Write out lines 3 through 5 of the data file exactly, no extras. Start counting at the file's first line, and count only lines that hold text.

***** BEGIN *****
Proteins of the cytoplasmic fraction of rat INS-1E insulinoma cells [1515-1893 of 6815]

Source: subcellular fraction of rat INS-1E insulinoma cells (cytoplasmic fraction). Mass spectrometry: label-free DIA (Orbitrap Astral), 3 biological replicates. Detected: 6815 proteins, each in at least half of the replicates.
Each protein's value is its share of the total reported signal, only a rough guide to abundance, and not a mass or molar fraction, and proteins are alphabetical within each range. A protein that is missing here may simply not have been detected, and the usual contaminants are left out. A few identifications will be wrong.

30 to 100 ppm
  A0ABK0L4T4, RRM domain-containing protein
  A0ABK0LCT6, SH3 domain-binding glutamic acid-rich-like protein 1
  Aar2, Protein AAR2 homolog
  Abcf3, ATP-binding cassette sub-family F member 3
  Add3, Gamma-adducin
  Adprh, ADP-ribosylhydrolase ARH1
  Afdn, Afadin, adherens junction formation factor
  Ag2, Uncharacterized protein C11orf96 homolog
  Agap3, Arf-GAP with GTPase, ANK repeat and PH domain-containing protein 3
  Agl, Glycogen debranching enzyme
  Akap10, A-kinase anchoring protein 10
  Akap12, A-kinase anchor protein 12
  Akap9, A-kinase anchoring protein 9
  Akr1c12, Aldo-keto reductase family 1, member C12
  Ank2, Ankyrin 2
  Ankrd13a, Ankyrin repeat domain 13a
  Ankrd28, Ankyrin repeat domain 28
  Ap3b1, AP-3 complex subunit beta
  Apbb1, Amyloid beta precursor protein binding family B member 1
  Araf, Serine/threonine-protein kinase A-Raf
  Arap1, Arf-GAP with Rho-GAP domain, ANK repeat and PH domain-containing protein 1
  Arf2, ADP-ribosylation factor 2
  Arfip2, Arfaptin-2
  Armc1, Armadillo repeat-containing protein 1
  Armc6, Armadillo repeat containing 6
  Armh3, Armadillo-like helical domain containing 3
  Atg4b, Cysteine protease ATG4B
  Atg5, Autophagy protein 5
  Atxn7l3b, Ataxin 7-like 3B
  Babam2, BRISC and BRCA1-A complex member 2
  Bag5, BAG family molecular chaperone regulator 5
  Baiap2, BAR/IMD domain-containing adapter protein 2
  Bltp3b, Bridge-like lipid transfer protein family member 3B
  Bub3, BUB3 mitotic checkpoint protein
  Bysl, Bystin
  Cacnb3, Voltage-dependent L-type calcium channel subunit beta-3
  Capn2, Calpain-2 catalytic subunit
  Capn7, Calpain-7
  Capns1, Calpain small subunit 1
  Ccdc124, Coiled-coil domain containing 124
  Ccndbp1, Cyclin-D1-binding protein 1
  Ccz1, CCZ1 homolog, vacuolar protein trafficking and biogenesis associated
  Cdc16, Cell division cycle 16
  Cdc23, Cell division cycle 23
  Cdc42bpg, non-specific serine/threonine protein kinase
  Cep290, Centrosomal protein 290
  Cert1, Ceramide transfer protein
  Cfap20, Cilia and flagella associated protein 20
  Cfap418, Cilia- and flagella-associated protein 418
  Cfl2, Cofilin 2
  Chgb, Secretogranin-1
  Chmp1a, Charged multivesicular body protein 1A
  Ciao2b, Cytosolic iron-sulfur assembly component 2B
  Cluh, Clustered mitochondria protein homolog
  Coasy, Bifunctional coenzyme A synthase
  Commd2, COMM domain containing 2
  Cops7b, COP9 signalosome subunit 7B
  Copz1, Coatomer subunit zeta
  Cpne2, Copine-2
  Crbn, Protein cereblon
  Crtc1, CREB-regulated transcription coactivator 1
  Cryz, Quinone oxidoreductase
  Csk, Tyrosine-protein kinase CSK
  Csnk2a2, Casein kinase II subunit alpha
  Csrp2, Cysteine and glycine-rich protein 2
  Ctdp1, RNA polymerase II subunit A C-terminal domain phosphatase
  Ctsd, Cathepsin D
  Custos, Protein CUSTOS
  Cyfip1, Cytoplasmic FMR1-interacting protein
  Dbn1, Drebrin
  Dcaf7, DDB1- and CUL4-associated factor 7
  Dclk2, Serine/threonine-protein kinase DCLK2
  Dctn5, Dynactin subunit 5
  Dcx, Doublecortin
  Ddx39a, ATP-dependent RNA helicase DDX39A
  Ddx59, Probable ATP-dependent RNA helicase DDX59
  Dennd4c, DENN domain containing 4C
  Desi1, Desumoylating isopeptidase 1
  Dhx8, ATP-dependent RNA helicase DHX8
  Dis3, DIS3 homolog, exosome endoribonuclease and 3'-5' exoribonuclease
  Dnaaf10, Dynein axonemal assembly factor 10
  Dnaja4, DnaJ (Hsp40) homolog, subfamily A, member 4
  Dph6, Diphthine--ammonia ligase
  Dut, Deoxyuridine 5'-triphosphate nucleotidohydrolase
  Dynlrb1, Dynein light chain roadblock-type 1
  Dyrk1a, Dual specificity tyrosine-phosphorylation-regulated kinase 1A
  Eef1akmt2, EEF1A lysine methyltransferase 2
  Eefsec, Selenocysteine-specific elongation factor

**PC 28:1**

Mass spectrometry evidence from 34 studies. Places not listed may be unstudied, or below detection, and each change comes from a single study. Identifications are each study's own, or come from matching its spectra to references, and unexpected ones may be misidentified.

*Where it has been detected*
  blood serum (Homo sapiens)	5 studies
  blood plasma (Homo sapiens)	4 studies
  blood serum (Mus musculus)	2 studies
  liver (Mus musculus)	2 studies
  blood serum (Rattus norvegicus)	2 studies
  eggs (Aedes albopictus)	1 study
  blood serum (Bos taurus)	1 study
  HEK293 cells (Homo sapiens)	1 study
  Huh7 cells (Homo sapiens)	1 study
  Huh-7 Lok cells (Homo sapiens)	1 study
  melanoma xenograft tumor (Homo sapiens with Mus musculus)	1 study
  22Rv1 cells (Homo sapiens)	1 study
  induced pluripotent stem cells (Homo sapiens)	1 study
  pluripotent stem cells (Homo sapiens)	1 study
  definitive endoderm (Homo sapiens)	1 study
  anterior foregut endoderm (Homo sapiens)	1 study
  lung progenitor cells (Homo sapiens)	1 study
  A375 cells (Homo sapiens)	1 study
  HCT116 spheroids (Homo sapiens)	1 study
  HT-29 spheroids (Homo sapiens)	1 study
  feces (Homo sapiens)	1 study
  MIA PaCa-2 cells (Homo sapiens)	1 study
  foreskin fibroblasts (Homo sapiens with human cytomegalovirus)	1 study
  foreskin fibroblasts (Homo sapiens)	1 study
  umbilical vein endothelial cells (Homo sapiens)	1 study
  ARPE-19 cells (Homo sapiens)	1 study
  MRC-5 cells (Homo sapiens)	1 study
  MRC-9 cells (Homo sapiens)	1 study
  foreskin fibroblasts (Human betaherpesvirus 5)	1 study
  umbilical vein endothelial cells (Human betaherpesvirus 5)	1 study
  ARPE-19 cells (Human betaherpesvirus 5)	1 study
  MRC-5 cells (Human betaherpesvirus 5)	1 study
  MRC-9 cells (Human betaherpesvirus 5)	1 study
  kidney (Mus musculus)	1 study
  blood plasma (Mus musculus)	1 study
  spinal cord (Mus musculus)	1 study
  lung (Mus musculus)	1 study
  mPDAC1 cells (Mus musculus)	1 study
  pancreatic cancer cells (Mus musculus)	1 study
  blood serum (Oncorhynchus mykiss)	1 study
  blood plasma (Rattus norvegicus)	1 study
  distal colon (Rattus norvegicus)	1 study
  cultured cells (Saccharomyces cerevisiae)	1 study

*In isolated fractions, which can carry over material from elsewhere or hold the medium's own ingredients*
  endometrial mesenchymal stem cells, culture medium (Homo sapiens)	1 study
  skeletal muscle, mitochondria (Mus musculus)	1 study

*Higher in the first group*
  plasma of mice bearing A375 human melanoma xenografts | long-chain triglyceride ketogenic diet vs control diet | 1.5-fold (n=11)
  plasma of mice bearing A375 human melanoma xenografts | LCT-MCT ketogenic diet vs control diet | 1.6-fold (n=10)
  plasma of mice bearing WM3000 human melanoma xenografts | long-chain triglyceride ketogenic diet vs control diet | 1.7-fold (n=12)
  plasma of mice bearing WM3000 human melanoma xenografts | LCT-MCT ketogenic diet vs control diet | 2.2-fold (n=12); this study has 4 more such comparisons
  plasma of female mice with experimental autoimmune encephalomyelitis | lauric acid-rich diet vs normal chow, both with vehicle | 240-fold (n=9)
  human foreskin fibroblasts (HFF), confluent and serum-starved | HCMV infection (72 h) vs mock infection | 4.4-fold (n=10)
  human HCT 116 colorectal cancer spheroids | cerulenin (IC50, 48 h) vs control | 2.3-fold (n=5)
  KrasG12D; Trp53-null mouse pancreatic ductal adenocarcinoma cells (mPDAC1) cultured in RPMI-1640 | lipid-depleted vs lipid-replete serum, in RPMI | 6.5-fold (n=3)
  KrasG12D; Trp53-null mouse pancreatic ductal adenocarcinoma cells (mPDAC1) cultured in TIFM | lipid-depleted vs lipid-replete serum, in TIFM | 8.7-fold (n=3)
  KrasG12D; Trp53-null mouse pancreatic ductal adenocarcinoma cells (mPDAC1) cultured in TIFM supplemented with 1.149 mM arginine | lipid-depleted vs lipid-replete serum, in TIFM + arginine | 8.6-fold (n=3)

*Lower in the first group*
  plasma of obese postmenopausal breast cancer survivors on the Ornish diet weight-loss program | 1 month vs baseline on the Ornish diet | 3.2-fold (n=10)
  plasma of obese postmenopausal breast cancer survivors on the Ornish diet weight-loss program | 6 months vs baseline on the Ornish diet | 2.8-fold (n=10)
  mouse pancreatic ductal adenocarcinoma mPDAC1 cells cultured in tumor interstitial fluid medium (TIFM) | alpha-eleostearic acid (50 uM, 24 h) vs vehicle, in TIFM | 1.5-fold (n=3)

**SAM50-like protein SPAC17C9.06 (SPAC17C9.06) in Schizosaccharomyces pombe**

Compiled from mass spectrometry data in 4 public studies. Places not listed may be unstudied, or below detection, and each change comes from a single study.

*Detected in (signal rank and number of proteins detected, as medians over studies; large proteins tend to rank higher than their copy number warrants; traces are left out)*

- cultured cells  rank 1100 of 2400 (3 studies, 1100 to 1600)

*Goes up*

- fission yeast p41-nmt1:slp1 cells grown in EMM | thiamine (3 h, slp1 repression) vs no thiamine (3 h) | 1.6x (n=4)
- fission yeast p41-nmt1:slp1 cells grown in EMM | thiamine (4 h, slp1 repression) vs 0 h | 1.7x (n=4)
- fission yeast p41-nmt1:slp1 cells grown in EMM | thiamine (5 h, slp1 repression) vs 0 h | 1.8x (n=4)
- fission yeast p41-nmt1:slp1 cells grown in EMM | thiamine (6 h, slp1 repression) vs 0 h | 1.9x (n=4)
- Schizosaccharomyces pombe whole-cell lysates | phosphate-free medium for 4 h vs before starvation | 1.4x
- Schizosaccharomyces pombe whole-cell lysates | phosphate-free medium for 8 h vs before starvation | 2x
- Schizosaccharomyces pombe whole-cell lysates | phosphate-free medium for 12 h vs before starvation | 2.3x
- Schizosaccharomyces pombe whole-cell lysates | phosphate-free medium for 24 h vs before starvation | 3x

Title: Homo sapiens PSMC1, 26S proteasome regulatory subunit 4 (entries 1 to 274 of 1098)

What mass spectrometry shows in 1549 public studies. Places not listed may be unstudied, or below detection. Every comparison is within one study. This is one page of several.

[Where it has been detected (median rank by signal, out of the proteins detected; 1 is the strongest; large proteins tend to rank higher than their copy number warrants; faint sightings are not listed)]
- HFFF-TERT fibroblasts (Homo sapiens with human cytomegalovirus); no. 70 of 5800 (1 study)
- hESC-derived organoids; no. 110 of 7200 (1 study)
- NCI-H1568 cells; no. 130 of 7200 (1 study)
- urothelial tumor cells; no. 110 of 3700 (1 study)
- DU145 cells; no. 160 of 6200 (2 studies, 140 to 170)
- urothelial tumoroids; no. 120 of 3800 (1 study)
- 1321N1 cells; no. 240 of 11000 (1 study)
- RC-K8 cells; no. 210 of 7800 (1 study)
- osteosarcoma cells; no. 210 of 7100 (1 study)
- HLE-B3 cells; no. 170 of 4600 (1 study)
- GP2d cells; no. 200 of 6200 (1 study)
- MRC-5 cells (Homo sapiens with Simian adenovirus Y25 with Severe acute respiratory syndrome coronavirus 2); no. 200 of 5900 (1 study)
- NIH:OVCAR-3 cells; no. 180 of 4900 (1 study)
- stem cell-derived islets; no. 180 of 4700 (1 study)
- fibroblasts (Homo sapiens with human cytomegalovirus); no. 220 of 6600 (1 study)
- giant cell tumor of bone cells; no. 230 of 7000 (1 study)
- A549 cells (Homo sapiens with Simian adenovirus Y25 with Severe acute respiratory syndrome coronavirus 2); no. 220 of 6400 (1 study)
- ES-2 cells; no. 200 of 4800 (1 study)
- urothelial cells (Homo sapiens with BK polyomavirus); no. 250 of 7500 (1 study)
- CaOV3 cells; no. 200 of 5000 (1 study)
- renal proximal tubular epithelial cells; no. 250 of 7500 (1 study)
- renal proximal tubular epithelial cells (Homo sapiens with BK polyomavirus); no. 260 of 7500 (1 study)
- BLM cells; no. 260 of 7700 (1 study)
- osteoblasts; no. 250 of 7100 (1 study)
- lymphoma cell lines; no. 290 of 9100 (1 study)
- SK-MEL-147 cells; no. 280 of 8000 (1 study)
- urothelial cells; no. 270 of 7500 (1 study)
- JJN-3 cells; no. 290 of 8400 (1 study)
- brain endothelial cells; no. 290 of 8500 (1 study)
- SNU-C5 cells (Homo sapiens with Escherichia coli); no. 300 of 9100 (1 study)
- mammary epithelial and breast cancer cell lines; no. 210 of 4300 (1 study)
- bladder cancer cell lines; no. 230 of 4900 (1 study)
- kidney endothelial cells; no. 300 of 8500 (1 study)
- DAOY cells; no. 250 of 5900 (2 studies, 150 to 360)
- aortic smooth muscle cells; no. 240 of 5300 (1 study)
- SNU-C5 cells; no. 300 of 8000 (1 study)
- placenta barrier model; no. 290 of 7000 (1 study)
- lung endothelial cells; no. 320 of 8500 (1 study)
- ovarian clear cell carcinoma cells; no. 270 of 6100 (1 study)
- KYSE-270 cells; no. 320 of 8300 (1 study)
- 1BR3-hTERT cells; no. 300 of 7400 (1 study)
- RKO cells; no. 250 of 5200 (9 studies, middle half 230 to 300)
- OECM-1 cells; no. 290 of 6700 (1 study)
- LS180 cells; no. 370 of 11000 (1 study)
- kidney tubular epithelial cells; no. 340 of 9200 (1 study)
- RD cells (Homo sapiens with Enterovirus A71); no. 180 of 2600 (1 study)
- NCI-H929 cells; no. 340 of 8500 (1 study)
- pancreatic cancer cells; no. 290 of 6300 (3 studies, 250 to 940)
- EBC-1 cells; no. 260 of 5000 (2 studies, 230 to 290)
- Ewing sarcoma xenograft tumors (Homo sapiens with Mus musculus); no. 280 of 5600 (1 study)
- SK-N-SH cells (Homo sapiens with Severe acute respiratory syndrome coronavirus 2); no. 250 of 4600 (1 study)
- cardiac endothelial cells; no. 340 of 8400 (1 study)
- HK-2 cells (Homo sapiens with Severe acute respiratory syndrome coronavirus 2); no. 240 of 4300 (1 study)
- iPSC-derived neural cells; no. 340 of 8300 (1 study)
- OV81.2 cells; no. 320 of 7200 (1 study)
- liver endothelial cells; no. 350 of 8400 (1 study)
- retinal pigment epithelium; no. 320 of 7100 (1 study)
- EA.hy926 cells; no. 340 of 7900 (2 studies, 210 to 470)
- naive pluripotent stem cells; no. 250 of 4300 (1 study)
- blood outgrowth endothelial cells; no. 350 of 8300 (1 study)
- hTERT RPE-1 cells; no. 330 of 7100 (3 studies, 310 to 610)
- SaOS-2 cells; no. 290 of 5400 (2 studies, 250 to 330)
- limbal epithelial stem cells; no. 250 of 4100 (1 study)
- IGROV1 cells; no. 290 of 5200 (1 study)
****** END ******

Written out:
Each protein's value is its share of the total reported signal, only a rough guide to abundance, and not a mass or molar fraction, and proteins are alphabetical within each range. A protein that is missing here may simply not have been detected, and the usual contaminants are left out. A few identifications will be wrong.

30 to 100 ppm
  A0ABK0L4T4, RRM domain-containing protein